Kinshasa, 25 February 2020 – An ambitious emergency plan by the Government of the Democratic Republic of the Congo (DRC) to strengthen routine immunisation has resulted in a 50% increase in the number of vaccination sessions delivered in vulnerable areas in just over one year, according to new data released at an annual review meeting held in Kinshasa last week.
The Mashako Plan – formally the Emergency Plan for Revitalisation of Routine Immunisation in the DRC – was launched in October 2018 to tackle extremely low rates of routine immunisation coverage across a country where, in 2017, two-thirds of all children – 2.5 million – were not fully vaccinated, and 20% of children received no vaccines at all.
With an initial target of a 15% increase in immunisation coverage in these provinces by 2020, the plan is divided into clear, easily measurable indicators. Its implementation is enabled by the Gavi-supported Mashako Plan app, which helps health workers monitor immunisation sessions, vaccine stocks and cold chain performance in real time. The data collected via the app is fed into a national dashboard to help inform rapid, evidence-based decision-making at the Ministry of Health level.
“The Mashako Plan proves that our country can implement transformation programmes and achieve impressive results in a short time,” said Dr Eteni Longondo, Minister of Health for the DRC. “Providing clear objectives to each health worker and focusing on a few priorities enabled us to jump-start the vaccination programme. There are good public health managers in each province who can improve outcomes when equipped with the right tools.”
One year in, those outcomes are extremely encouraging:
“These results are a testament to the DRC government’s commitment to improving immunisation outcomes,” said Thabani Maphosa, Managing Director of Country Programmes for Gavi, the Vaccine Alliance. “Extending the reach of routine immunisation services in the most vulnerable communities, while simultaneously combatting multiple outbreaks, is a significant achievement.”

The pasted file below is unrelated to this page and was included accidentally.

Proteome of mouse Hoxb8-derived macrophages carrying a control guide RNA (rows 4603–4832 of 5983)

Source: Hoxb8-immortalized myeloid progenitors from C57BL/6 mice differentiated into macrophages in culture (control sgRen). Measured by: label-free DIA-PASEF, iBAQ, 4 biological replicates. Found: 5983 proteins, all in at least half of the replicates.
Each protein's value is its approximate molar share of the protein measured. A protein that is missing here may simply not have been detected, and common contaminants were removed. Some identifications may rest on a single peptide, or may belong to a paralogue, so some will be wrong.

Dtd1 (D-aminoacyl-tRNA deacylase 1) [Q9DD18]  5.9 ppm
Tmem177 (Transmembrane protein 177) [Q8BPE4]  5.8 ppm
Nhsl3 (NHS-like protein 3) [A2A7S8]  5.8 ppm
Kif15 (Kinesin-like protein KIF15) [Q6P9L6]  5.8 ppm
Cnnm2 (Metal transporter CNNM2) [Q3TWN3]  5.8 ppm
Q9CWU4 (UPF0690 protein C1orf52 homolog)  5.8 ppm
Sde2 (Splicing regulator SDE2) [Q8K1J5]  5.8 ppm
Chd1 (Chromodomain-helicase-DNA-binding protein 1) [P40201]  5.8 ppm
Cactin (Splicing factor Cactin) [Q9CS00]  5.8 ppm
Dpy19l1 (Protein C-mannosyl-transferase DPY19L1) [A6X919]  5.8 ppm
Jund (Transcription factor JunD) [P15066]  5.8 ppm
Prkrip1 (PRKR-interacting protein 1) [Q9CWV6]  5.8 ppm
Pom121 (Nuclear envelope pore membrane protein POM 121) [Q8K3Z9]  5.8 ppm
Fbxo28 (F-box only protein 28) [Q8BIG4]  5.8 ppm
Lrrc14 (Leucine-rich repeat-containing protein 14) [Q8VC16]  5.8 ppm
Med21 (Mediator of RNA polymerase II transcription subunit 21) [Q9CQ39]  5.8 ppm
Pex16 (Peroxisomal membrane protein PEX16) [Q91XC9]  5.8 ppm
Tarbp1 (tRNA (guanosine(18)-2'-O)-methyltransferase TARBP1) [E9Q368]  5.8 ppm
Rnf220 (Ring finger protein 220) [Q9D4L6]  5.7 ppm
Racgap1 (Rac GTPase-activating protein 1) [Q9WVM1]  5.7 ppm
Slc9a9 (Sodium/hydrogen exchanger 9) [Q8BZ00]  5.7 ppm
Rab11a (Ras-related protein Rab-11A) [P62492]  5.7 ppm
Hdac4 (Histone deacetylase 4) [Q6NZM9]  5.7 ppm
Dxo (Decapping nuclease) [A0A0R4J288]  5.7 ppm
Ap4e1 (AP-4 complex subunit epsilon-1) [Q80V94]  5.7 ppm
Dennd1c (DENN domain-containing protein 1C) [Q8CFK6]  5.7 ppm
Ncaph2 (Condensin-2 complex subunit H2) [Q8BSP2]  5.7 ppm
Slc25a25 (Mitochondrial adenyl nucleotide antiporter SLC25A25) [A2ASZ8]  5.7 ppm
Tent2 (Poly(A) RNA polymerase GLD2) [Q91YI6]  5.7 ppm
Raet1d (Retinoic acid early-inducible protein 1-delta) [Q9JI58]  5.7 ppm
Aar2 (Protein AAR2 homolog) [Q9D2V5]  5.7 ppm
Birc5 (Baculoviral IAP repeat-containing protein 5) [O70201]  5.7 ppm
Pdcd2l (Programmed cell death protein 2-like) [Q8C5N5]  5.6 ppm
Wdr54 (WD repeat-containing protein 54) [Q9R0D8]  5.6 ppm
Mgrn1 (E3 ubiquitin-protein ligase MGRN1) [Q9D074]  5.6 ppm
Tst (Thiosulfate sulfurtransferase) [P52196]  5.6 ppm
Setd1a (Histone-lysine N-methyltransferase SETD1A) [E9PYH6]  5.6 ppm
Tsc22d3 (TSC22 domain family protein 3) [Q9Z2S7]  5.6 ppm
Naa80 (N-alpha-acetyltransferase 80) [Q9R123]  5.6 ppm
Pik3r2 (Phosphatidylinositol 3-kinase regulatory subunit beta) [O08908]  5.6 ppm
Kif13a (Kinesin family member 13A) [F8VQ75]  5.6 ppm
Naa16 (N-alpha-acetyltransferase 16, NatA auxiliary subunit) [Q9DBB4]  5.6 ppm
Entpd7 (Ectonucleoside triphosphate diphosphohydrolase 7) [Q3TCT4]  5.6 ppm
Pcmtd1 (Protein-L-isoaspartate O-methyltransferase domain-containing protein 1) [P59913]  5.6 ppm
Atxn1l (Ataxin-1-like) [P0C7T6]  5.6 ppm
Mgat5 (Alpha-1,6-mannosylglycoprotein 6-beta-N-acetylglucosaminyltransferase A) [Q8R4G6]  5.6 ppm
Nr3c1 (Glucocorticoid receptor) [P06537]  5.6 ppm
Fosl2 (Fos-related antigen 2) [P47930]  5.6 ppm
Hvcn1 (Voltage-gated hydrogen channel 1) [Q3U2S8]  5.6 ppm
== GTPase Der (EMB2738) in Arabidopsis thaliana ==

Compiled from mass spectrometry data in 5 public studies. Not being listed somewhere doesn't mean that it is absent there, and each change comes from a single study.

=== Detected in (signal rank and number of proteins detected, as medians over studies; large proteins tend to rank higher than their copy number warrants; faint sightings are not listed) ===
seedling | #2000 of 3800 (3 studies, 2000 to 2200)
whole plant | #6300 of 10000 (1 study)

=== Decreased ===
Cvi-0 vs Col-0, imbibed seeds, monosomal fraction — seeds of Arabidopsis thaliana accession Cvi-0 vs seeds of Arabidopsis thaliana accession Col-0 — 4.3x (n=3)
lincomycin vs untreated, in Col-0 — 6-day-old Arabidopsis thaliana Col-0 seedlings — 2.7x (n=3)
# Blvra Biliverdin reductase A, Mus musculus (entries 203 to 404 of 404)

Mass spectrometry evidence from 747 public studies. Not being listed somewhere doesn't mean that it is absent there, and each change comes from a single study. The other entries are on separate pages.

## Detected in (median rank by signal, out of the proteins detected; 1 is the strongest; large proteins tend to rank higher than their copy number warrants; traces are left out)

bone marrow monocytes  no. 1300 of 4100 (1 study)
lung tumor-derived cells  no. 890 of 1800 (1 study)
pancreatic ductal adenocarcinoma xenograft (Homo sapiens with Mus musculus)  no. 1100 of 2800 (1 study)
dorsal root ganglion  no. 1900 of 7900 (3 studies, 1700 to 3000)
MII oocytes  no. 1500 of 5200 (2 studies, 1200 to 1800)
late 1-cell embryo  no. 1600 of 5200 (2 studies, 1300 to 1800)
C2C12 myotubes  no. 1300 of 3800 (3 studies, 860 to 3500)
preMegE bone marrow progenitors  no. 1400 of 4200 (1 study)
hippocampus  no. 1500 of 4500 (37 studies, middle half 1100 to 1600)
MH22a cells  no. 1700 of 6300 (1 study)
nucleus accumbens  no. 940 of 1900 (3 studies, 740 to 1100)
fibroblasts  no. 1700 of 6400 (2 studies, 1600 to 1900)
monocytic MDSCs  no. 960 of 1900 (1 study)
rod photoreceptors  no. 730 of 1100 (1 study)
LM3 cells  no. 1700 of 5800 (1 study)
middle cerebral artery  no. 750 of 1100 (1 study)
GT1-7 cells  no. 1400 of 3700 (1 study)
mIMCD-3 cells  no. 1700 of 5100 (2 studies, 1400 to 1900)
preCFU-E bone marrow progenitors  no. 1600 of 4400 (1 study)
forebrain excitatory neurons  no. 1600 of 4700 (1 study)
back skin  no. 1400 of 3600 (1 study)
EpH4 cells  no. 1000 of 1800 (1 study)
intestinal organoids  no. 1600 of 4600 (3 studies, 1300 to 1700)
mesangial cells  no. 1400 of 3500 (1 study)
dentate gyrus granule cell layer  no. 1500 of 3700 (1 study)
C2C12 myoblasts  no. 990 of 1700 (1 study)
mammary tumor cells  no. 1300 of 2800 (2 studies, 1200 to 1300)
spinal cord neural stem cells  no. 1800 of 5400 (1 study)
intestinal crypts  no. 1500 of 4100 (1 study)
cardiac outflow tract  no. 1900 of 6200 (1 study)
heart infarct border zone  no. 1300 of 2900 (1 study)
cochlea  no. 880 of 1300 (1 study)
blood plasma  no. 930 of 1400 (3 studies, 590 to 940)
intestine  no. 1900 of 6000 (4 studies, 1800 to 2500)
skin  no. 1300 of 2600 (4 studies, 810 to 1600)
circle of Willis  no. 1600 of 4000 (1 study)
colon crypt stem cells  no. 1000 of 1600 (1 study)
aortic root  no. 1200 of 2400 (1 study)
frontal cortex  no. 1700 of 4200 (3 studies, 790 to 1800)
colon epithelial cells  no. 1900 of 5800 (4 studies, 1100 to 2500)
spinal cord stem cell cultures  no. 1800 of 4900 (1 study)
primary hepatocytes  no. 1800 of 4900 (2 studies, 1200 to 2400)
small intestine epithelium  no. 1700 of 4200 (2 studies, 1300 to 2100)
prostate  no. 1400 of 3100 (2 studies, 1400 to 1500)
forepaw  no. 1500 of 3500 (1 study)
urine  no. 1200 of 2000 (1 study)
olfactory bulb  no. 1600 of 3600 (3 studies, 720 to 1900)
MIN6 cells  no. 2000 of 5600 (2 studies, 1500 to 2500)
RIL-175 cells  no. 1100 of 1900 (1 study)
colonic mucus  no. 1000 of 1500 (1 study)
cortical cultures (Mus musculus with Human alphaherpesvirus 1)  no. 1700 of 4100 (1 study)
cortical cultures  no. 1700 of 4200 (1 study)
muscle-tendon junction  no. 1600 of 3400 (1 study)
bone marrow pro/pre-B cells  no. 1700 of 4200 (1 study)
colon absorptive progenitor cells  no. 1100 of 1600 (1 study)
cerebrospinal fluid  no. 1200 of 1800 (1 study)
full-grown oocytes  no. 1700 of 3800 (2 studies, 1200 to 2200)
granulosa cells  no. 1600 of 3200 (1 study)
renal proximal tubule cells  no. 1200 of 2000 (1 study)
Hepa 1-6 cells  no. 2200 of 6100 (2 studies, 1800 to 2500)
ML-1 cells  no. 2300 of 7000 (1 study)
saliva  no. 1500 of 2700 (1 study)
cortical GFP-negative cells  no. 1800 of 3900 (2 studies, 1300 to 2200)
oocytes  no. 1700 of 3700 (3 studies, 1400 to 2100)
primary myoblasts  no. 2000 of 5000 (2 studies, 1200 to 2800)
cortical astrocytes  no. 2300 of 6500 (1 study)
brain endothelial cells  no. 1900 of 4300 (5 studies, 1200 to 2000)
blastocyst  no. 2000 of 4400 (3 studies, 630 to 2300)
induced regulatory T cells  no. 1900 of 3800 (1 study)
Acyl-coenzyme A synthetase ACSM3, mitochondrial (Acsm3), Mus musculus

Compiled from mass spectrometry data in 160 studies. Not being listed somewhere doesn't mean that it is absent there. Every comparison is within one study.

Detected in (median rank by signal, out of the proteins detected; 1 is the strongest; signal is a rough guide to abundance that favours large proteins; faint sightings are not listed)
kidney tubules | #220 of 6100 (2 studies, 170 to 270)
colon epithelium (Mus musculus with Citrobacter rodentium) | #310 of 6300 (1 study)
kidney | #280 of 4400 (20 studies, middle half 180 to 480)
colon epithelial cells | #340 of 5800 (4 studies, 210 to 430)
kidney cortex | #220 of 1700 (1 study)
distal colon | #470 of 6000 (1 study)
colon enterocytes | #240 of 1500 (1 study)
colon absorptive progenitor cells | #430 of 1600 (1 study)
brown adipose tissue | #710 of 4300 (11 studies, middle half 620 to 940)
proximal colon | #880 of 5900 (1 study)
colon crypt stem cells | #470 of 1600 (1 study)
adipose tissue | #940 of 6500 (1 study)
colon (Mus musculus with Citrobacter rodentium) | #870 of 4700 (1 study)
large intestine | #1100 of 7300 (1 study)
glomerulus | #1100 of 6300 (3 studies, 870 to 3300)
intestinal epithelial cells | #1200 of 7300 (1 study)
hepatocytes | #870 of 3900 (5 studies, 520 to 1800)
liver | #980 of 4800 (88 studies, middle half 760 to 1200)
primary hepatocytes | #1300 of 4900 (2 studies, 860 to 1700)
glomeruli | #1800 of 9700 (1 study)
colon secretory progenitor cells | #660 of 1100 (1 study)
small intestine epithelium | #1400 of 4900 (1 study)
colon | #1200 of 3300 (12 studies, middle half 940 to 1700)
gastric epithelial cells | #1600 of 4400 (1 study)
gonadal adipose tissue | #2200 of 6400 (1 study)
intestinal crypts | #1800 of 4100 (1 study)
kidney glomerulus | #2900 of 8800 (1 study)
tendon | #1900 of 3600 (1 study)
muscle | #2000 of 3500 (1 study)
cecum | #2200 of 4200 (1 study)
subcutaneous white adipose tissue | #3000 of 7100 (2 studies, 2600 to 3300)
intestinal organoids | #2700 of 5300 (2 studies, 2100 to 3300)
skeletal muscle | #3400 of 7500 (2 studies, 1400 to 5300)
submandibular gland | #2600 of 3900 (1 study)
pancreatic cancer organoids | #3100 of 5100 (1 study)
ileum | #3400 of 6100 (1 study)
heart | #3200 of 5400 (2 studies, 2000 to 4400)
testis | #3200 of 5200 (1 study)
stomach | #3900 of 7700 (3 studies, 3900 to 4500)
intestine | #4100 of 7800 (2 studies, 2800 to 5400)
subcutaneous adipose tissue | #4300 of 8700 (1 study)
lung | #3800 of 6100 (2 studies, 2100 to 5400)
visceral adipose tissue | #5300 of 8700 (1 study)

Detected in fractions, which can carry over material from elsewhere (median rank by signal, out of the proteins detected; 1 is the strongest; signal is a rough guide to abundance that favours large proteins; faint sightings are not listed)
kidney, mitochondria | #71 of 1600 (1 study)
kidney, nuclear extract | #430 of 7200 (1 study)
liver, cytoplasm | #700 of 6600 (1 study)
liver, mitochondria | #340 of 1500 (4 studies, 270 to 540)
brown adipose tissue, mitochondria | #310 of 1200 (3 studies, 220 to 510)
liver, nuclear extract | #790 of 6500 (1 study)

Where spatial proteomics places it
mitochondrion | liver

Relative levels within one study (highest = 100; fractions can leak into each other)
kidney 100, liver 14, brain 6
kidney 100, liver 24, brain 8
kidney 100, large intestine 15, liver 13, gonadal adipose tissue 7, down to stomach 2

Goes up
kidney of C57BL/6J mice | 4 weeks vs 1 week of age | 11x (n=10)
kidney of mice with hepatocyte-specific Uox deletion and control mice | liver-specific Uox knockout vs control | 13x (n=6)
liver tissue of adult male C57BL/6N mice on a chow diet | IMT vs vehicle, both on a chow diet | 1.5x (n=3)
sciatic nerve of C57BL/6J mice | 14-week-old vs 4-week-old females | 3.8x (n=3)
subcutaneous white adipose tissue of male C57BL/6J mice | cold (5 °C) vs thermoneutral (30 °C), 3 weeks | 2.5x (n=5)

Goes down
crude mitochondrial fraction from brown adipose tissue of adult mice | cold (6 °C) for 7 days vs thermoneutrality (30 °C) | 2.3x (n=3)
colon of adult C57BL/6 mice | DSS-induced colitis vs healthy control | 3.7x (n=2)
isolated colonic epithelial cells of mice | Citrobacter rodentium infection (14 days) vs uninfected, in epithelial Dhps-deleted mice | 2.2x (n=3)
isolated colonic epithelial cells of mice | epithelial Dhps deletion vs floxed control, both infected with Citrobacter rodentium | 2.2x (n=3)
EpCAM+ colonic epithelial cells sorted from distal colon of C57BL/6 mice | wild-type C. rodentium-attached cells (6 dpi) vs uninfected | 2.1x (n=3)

Strengthening routine immunisation ensures people are protected against the spread of infectious disease and connects populations to critical health services – making it easier to detect outbreaks early. It also means putting in place the building blocks of a resilient health system, such as supply chains, trained health workers and data systems. Extending these services to the last 20% of children who currently miss out on vaccines must be a priority in order save lives and safeguard against future public health threats.
"With the Mashako Plan, the DRC has taken a big step in the right direction to ensure better coordination in the management of its vaccine policy,” said Dr Amédée Prosper Djiguimdé, Officer in Charge of the World Health Organization’s office in the DRC. “But many challenges remain, including strengthening the vaccine supply and tackling vaccine shortages.”
"WHO stands ready to support the Government of the DRC in improving the health of children through quality routine immunisation, even for those in the most remote rural areas of the country, to achieve the key goal of health for all. It is a shared responsibility to have an impact on the main public health challenges in the DRC,” he added.
"Vaccination is the top priority for UNICEF,” said Gilles Fagninou, UNICEF Deputy Regional Director for West and Central Africa. “Each of us should, according to our prerogatives, ensure that vaccines are available and that every Congolese child is vaccinated. Immunisation is the foundation of health coverage.”
The Mashako Plan is led and implemented by the DRC government with the support of Gavi, WHO, UNICEF, PATH, VillageReach, Acasus and the Bill & Melinda Gates Foundation. The Plan will be extended to eight additional provinces in May 2020 and nine more in October 2020.
Notes to editors
About Gavi, the Vaccine Alliance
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